Is it possible to be fair in estate planning?

On behalf of Kaplin Stewart Meloff Reiter & Stein, P.C. posted in Estate Planning on Jan 15, 2016.

For many Pennsylvania families, the top priority in structuring an estate plan is to create a fair distribution of wealth down to the next generation. This is an admirable goal, but one that is troublesome in practice. Achieving equality assumes that one’s adult children are equal in all measures, which is almost never the case. In order to create an estate planning solution that is in line with the goal of equality, it is necessary to take a close look at the matter.

Parents must consider how their adult children have already benefited from parental financial support. For example, children who attend college often receive help from their parents, whether in tuition payments or expenses. A child who earns a scholarship to a state school is likely to need far less financial support than one who chooses to attend a costly private university. A child who chooses an education in a more hands-on field such as carpentry or construction may have required almost no financial support.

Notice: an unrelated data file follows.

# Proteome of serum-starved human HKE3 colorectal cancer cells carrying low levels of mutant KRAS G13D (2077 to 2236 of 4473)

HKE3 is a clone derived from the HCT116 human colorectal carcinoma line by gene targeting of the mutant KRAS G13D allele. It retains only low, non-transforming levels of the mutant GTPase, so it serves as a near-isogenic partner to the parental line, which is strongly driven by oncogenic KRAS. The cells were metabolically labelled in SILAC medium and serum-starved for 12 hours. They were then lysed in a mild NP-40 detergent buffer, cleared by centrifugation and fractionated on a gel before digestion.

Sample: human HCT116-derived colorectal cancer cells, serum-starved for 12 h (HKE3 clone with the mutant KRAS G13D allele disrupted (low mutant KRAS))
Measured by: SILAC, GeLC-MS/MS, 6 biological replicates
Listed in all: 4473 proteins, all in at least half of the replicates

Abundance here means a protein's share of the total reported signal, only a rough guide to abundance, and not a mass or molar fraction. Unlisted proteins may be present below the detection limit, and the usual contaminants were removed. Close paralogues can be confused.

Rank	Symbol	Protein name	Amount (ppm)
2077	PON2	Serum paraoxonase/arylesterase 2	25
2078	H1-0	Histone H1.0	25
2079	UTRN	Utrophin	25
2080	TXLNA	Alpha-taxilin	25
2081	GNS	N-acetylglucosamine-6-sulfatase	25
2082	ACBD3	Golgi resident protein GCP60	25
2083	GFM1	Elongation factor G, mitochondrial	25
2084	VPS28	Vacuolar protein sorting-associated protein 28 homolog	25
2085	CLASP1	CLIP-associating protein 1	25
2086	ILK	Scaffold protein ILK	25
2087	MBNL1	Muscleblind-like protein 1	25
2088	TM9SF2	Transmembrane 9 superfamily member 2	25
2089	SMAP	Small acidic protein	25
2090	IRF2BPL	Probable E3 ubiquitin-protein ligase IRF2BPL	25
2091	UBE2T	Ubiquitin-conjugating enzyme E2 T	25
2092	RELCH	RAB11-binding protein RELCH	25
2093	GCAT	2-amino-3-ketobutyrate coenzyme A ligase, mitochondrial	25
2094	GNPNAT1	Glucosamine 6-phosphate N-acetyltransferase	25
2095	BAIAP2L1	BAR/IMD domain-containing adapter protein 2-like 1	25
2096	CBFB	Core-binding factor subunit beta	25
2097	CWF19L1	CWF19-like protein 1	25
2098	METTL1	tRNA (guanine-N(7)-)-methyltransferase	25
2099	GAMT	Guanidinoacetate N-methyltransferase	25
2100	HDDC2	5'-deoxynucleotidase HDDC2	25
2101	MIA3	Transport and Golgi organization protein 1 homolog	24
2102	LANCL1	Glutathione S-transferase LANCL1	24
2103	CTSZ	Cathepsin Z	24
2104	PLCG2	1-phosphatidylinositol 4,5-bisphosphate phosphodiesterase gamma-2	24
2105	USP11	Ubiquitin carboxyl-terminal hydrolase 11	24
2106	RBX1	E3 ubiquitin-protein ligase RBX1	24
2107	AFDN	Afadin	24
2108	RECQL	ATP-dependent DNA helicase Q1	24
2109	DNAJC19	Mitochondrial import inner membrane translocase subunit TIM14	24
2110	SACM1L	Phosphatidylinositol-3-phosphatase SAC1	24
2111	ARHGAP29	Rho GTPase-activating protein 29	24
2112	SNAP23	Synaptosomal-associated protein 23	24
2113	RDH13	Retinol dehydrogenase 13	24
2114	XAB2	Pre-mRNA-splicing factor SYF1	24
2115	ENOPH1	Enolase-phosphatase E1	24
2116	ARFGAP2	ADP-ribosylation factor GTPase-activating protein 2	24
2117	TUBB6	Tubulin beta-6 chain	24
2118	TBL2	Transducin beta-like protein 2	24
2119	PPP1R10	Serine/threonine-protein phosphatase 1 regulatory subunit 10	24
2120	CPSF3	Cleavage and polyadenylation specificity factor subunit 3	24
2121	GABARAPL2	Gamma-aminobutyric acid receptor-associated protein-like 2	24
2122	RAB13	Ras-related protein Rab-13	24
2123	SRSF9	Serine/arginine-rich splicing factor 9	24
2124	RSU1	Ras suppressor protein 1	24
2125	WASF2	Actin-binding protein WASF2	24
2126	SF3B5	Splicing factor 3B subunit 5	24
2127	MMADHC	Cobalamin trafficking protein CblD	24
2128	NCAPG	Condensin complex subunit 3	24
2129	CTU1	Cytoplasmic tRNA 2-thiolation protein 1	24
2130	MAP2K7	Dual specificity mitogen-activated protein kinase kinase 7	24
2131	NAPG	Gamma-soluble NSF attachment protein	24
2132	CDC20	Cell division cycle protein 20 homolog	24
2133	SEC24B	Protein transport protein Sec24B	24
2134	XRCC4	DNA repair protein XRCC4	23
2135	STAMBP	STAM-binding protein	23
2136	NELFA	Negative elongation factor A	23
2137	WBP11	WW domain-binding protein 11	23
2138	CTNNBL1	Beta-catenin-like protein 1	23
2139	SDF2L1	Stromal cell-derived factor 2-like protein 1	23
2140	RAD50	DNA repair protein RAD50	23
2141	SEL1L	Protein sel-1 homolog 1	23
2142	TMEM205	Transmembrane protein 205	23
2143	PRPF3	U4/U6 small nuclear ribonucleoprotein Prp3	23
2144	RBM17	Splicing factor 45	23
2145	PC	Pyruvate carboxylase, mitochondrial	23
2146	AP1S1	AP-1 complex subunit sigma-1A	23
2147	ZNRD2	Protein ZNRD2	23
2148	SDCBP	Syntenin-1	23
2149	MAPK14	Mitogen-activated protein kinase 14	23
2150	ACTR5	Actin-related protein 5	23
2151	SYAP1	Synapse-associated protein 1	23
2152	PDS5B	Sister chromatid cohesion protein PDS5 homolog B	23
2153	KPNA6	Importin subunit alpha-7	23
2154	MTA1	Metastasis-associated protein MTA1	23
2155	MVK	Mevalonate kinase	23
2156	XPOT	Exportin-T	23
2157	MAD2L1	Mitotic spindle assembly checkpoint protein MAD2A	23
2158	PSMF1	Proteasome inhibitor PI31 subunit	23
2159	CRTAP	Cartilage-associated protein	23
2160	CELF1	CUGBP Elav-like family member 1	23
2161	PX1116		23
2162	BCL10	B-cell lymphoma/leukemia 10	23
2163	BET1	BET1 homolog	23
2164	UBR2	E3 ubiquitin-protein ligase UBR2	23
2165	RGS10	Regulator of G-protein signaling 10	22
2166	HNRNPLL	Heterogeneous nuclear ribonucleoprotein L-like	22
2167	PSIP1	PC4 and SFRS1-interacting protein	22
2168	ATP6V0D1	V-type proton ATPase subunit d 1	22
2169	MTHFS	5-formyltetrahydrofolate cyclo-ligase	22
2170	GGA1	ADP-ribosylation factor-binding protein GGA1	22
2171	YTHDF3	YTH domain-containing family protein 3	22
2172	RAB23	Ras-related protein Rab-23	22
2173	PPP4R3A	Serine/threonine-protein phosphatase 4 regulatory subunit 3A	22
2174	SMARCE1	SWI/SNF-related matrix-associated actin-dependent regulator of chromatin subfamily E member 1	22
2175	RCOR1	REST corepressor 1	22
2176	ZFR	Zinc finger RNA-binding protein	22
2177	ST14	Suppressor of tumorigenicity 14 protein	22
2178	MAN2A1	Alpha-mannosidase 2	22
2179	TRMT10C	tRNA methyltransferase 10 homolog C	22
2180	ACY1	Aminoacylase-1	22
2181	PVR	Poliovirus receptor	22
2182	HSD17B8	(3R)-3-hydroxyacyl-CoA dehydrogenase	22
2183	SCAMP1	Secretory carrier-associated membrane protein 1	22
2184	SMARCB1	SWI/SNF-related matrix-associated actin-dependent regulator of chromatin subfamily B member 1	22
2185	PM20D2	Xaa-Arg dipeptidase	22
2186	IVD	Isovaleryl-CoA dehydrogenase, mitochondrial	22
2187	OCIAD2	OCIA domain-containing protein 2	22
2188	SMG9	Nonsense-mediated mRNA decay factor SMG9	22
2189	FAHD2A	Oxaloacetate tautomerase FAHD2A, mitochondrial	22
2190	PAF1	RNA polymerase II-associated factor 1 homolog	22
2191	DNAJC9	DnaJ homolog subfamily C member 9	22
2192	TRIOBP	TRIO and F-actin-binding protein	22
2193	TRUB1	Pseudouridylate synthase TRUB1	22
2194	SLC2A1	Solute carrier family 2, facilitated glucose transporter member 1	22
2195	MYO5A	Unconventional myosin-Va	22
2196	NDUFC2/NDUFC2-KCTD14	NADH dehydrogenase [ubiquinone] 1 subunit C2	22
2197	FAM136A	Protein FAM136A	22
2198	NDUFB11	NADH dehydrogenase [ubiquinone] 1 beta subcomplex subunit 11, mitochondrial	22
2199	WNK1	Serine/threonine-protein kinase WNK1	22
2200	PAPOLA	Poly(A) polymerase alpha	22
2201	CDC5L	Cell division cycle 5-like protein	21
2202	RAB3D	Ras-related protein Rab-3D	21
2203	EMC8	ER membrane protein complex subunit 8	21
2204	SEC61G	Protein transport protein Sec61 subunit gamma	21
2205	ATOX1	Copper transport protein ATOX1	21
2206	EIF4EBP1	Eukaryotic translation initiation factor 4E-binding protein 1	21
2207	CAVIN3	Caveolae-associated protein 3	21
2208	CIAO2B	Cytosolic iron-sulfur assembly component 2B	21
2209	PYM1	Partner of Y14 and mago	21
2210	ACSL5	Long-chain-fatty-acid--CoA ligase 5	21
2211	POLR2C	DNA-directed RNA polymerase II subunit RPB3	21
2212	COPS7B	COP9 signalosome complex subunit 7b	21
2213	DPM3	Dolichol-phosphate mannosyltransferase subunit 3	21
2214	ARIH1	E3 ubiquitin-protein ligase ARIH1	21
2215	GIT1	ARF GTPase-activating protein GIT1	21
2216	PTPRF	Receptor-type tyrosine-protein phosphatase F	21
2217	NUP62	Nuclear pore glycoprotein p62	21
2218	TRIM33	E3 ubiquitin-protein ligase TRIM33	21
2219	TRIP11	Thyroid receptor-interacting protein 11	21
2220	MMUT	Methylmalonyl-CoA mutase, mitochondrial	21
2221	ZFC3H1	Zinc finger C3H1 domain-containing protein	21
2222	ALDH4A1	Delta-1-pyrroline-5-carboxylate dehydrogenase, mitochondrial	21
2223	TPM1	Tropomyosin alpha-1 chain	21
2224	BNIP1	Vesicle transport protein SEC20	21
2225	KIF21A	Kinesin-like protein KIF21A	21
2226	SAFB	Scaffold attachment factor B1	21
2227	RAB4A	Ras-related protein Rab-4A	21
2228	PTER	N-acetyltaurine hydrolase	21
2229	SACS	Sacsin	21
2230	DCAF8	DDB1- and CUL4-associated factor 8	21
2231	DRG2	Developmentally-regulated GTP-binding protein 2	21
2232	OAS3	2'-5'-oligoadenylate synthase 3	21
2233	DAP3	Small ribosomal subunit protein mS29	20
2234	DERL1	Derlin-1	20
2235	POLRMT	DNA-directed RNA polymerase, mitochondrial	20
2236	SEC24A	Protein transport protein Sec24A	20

The same goes for other significant expenses where parents have provided support. A lavish wedding will cost far more than a simpler affair, and eloping will cost virtually nothing. Some children will be given help on a down payment for a home, while others are content to travel and rent their homes. Parents must take these factors into consideration when working out inheritance plans.

For those in Pennsylvania who want to truly achieve equality in their estate plans, these and other issues deserve careful consideration. Working with an estate planning attorney is the best way to ensure that the final outcome is in line with the goal of treating each child equally. Equitable distribution may be a difficult outcome to achieve, but it is a goal that many parents firmly believe in and are eager to pursue.

Source: nj1015.com, “Being fair in estate planning“, Karin Price Mueller, Jan. 4, 2016